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Hello, I am new here.

I am trying to gather information on whether or not you would think there is a need for someone specialized to help you in obtaining, verifying and keeping track of the certificates you require of your subs.

I know that in the State of Idaho the requirements for wording, endorsements, etc. has become very burdensome to many general contractor's office personell.

If you would be so kind as to give me your thoughts, I would greatly appreciate it.
 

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Netered Grumpy? Must have been a tough day. LOL
 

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Brandy,
Grumpy's right and try to get a copy directly from their insurance company if you don't know them well.

Tim
 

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Tim's right. Theoretically they can put down a minimum for 1yr. ins. to get a license and not make the next payment or two and get cancelled. The paperwork will show that they are good for the entire year.
Call their company to be sure that they are up to date.
 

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We require a certificate of insurance with us named as an additional insured and depending on how the job is setup with owner (they may provide a CM service) they can also be named as an additional insured. If we don't have a current form - they don't get onsite. We have an online server software that keeps track and lets us know if it's going to expire. But before that we used Excel and checked it monthly while we were doing pay apps.
 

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hatchet said:
We require a certificate of insurance with us named as an additional insured and depending on how the job is setup with owner (they may provide a CM service) they can also be named as an additional insured. If we don't have a current form - they don't get onsite. We have an online server software that keeps track and lets us know if it's going to expire. But before that we used Excel and checked it monthly while we were doing pay apps.
Yupe I have my company name on all the certificates as the holder and additional insured... and that's always signed by their insurance broker.
 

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I just send my sub a fax asking them to send me a certificate with my name and address as th eholder and additional insured. I don't require any of that other Nazi idemnification B.S. that so many builders and G.C.'s require.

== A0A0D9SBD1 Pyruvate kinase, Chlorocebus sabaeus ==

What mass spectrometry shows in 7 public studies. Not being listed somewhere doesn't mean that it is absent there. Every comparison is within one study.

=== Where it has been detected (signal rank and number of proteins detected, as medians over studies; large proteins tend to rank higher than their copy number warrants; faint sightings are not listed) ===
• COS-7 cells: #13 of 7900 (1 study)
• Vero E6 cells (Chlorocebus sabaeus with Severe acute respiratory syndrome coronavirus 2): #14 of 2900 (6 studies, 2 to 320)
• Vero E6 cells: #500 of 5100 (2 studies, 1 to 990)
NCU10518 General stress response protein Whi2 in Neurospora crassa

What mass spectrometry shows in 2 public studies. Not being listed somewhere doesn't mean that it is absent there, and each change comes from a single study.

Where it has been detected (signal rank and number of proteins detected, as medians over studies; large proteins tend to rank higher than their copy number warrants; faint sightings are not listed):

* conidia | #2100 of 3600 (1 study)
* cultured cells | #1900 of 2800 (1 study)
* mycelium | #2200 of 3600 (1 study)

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"Nazi idemnification B.S. that so many builders and G.C.'s require."

Yeah honestly, I don't think we've ever requried that. Then again, we've got a good bunch of subs that we've worked with for a long time. The problem with Illinois is that we have too many lawyers who are paper G.C.'s who know nothing of construction but are marvels at creating paperwork. No offense Craig, 5 years in business bespeaks of someone who knows what he's doing. :Thumbs:

Tim
 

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Grumpy said:
I just send my sub a fax asking them to send me a certificate with my name and address as th eholder and additional insured. I don't require any of that other Nazi idemnification B.S. that so many builders and G.C.'s require.
Nazi indemnification? It's an insurance certificate. Standard certificate - we just preprint them with our info to make it easier.
 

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I didn't say you had the nazi crap. I said some GC's do.

I was bidding a government job once and the GC's required a full page idemnification attachment from the insurance broker... The insurance broker explained to me that the type of idemnification they were asking for would allow them to file claim against us for any reason even if we caused no damage.

I HAD WON THE JOB, but I told the GC he get's my standard liscence showing I have insurance or I walk... I walked.
 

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My nazi crap won't be that bad - the company I work for has nazi crap in the contract instead of the insurance certificate :) The really funny part, in talking with some of our lawyers, is we wouldn't even sign our own contract..
in most cases we go through a negotiation process on the contract - then if we use that subcontractor in the future we keep their standard general conditions and reuse them.
 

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No offense taken Tim. Defense and indemnification clauses are becoming more common, particularly in municipal work. A lot of municipalities are self-insured these days. Accordingly, they try to insert defense and indemnification clauses in all their contracts to avoid litigation costs. Remember too that insurance is there as much for the cost of litigation as to cover the amount of any claim or recovery. Some of the clauses can be pretty draconian, I know because I used to draft them. That being said, it pretty much depends on how much you want the work.
 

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You got my email about your sub agreement I assume, Rich? It's that indemnification clause that is a kicker IMO. There is a line in there that would have the sub idemnifying YOU for YORU MISTAKES. I dunno if I read that wrong or that was a typo.
 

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Excellent. Thank you for the info Craig. Very informative.

Tim
 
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